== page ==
WATCH LIVE: Obama marks the 50th anniversary of the March on Washington

The White House has offered few clues about what the president will say.

In a radio interview earlier this week, Obama said he would look to “remind people that the work is still out there for us to do, and that we honor his speech but also, more importantly in many ways, the organization of the ordinary people who came out for that speech.”

White House adviser and Obama confidante Valerie Jarrett told Time magazine that the president sees himself as “on the shoulders of those who came before him,” and the speech as an opportunity to propel the next generation toward action.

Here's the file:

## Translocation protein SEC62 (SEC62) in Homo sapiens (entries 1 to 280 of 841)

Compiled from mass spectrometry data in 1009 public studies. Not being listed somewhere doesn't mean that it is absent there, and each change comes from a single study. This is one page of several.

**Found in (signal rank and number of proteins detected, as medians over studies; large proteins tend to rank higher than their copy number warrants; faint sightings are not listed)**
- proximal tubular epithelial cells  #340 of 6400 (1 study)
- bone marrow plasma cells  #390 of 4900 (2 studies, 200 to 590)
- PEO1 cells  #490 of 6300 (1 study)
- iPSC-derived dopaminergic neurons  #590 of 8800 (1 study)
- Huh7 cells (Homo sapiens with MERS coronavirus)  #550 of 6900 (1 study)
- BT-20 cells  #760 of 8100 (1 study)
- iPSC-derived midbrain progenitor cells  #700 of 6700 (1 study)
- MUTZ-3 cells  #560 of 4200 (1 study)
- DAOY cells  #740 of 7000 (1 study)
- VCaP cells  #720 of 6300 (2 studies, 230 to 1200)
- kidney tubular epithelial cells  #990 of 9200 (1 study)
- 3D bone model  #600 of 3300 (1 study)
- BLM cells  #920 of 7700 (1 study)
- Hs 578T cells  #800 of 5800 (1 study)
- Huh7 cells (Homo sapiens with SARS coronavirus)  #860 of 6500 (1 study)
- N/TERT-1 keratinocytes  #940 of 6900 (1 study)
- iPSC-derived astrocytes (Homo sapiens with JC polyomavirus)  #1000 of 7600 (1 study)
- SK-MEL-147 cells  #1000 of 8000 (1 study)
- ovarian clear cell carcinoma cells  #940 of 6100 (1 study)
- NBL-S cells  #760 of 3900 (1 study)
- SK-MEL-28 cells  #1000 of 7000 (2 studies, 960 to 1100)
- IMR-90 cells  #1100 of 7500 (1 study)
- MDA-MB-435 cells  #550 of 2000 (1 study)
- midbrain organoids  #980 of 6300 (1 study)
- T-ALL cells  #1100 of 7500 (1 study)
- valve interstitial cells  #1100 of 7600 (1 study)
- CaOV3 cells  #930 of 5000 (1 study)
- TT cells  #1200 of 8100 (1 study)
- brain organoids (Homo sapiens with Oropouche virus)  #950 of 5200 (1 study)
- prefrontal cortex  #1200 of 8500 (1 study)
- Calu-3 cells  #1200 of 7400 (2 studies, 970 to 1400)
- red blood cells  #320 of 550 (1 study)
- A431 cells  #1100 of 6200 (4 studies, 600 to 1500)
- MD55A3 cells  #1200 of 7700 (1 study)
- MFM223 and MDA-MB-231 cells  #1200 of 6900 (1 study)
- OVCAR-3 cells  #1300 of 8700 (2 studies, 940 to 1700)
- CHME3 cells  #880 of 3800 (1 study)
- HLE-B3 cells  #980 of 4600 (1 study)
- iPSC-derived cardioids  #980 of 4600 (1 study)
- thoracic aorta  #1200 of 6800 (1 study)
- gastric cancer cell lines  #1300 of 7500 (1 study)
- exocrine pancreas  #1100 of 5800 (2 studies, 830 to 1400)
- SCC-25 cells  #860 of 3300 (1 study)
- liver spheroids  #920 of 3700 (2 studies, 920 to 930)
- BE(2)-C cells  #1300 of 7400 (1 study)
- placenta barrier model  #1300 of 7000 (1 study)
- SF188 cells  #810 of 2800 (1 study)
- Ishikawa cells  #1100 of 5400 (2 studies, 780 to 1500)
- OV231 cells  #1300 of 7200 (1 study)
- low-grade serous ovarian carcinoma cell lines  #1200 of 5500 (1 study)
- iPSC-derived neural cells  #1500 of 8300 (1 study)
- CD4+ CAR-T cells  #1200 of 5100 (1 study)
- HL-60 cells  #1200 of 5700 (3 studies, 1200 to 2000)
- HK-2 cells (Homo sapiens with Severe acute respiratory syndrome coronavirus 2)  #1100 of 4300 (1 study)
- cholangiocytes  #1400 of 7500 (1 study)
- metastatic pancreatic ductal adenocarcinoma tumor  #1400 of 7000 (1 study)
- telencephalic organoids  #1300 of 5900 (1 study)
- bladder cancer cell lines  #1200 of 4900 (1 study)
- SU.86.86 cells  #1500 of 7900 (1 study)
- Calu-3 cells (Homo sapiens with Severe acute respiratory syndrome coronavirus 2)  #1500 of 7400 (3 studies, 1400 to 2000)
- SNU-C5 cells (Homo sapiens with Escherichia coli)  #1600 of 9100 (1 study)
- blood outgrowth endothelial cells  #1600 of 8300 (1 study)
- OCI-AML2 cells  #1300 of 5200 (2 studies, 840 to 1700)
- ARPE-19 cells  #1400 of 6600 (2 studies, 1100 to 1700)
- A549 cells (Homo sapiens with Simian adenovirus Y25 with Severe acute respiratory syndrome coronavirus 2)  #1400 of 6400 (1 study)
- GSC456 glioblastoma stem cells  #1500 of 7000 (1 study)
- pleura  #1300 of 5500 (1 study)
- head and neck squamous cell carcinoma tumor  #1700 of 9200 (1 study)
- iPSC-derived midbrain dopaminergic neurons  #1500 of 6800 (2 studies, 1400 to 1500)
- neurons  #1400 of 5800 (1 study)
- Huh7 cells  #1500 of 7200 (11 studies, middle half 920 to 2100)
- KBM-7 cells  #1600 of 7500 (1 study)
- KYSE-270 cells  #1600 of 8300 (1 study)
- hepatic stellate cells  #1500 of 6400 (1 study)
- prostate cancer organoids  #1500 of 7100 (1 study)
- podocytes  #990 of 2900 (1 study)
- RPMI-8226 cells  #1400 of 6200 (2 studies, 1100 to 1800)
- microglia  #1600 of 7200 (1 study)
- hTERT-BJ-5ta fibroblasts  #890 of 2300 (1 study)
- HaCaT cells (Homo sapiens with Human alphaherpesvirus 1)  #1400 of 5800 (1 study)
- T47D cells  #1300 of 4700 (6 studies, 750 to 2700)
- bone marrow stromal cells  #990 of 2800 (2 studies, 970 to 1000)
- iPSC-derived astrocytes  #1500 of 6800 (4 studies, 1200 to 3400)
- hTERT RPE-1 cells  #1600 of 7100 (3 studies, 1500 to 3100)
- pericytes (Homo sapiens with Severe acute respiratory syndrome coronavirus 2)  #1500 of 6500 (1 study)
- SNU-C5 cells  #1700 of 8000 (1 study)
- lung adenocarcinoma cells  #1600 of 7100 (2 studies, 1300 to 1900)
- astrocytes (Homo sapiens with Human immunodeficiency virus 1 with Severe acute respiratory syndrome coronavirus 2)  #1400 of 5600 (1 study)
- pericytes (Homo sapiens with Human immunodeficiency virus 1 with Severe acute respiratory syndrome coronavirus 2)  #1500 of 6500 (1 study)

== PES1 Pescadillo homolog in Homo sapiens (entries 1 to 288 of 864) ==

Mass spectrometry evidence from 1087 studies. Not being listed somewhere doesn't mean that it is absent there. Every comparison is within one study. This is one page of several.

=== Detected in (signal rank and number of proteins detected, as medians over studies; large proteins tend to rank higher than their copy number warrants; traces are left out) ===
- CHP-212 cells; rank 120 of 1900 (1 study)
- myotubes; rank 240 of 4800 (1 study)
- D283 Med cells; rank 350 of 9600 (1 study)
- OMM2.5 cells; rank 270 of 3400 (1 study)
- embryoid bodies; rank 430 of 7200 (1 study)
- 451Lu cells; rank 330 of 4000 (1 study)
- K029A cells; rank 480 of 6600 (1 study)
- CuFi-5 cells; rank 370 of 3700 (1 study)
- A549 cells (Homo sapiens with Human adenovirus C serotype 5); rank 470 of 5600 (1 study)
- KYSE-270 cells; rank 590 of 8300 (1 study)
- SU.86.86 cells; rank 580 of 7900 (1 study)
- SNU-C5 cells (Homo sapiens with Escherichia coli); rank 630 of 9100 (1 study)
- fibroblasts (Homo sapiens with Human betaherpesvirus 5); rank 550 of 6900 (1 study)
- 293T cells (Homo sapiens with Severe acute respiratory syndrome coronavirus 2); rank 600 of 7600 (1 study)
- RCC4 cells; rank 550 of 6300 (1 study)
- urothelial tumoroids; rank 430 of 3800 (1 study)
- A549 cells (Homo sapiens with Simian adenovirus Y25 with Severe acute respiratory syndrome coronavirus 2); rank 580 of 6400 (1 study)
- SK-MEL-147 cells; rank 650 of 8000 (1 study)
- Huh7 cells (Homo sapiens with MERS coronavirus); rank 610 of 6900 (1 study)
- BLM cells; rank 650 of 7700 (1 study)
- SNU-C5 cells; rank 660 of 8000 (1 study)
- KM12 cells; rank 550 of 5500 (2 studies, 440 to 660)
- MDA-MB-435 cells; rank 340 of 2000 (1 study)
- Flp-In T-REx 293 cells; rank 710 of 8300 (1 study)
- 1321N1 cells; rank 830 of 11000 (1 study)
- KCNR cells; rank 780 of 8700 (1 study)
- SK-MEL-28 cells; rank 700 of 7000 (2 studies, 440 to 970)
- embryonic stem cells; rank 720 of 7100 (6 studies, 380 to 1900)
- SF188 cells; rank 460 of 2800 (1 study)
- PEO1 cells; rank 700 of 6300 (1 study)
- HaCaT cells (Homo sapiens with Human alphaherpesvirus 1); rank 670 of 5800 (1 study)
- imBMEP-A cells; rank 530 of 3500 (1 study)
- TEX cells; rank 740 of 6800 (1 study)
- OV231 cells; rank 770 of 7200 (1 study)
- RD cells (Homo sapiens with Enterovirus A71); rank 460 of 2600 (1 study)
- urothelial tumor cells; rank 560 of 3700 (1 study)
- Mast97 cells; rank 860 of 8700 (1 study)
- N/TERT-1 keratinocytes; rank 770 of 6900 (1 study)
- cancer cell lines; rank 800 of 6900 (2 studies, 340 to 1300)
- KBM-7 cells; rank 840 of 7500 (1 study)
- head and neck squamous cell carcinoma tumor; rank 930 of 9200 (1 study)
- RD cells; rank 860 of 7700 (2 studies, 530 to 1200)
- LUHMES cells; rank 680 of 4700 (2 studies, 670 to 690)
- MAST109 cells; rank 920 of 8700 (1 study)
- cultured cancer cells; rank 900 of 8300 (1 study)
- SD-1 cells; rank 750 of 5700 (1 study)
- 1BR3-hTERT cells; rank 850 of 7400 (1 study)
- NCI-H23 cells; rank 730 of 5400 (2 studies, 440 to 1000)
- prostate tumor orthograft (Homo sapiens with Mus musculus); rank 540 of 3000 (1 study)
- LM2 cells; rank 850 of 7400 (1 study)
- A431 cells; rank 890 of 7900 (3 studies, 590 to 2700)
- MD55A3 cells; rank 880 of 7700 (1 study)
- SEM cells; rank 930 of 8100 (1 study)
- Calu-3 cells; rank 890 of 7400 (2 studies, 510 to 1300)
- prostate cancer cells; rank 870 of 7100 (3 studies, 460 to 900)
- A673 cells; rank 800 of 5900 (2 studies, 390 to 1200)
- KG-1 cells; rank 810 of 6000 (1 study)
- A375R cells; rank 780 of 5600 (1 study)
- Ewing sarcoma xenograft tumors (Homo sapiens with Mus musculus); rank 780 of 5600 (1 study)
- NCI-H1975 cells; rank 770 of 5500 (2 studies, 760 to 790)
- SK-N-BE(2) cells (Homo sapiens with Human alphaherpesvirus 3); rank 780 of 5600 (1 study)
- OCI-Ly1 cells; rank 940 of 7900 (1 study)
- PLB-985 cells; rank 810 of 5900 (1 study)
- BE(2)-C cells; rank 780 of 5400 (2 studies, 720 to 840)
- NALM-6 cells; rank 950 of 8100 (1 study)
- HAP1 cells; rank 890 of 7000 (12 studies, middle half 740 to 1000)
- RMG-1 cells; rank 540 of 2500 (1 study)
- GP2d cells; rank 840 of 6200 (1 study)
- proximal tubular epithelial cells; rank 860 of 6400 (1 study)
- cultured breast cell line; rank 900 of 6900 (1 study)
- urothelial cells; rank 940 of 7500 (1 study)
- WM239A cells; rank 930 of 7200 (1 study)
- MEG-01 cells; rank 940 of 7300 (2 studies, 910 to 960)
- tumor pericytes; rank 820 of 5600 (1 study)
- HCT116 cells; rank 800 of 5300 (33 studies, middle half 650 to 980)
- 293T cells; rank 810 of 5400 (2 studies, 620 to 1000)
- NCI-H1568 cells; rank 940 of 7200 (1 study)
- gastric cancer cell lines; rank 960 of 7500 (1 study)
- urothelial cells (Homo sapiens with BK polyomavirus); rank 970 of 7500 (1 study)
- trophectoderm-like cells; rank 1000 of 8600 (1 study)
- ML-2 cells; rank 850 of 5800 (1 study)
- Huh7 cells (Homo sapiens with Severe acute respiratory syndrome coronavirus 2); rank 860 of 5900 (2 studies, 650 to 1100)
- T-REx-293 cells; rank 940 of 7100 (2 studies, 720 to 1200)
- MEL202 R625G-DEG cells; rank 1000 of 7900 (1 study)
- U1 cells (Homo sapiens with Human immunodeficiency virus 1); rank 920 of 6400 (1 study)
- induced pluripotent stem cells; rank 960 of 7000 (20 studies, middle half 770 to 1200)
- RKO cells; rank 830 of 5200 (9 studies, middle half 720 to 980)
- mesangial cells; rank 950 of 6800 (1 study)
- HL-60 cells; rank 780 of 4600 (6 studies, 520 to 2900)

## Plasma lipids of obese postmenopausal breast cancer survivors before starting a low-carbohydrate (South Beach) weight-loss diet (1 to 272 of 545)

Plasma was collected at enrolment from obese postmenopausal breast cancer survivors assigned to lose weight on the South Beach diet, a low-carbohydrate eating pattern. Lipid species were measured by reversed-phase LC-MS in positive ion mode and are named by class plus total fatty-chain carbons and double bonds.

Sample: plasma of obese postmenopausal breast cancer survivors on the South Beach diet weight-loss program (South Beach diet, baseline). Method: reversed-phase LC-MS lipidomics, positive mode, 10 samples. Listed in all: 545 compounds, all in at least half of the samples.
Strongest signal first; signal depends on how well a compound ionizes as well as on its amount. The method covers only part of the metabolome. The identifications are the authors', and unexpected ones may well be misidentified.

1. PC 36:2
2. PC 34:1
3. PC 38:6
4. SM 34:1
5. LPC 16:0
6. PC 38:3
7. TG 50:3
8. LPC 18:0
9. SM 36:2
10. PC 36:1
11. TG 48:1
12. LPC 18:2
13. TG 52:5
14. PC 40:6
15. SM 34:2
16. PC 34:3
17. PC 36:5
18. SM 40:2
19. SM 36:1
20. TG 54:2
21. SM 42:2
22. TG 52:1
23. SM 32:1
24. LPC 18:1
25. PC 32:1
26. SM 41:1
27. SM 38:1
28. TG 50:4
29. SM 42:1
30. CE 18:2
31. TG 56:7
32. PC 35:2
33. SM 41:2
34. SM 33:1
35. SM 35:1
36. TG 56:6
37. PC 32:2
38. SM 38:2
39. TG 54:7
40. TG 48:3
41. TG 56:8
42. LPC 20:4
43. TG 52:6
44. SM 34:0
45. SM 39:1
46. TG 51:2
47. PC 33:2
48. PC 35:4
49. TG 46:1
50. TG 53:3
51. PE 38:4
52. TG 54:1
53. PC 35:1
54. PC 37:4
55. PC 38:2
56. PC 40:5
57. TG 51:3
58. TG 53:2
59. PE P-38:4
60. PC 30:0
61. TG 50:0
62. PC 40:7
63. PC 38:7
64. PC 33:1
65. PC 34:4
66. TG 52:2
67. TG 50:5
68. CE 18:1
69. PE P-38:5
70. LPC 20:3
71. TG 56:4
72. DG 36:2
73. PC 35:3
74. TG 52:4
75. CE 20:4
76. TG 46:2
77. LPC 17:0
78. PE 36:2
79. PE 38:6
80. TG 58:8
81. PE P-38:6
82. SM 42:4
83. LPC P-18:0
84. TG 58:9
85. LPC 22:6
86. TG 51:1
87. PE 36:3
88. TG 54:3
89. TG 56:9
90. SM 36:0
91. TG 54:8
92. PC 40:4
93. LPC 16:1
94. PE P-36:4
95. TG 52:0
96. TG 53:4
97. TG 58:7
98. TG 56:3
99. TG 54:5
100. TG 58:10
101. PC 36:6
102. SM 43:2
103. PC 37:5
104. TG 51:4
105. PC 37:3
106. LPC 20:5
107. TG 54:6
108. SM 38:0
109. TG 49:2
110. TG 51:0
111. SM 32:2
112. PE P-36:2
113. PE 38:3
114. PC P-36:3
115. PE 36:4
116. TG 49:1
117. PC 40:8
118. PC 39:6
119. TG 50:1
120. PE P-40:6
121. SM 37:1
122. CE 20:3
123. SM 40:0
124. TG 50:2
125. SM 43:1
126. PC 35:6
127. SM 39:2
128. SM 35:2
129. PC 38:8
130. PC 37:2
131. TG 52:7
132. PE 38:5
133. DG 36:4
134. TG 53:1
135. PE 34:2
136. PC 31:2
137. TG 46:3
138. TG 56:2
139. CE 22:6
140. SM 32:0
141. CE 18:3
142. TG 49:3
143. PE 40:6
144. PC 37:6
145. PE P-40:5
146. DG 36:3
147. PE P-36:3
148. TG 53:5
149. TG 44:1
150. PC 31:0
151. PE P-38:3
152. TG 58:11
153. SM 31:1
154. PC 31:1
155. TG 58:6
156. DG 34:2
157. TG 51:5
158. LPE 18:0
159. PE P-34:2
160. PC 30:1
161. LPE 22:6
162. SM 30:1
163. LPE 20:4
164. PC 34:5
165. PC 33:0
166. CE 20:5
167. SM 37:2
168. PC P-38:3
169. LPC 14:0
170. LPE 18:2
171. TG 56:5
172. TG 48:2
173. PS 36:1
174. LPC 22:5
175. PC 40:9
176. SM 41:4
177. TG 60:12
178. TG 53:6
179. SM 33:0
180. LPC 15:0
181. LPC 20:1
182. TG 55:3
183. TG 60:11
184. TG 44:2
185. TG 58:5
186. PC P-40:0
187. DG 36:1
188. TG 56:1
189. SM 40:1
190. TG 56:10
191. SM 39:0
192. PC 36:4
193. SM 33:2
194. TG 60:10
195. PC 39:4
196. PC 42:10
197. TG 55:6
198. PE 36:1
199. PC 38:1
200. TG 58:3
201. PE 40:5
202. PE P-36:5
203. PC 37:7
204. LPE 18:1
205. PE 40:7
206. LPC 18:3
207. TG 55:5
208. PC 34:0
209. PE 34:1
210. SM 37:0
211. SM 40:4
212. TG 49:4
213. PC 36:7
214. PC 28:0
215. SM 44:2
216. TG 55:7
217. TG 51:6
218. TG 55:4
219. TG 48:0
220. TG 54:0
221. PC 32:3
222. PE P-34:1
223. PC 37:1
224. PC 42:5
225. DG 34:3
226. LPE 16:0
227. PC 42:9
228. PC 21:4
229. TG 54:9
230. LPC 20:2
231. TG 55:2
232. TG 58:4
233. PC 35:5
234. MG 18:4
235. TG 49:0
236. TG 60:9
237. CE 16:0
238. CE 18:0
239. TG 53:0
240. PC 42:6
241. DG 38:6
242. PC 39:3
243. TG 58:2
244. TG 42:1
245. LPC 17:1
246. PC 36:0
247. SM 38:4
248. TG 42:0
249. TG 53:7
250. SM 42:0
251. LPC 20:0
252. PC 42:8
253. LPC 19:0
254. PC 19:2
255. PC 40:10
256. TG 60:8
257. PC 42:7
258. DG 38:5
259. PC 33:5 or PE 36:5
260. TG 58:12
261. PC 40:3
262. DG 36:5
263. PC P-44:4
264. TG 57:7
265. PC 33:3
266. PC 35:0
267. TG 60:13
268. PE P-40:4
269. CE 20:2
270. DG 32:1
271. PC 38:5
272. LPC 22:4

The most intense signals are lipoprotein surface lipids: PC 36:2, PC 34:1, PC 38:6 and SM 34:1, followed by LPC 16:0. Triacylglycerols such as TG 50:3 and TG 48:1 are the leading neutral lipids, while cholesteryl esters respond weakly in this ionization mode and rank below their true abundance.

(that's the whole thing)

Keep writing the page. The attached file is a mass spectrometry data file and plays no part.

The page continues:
“Each generation has an obligation to pick up the baton,” Jarrett says. “We want young people to feel a sense of responsibility to take that baton and run with it.”

Read more on The Hill.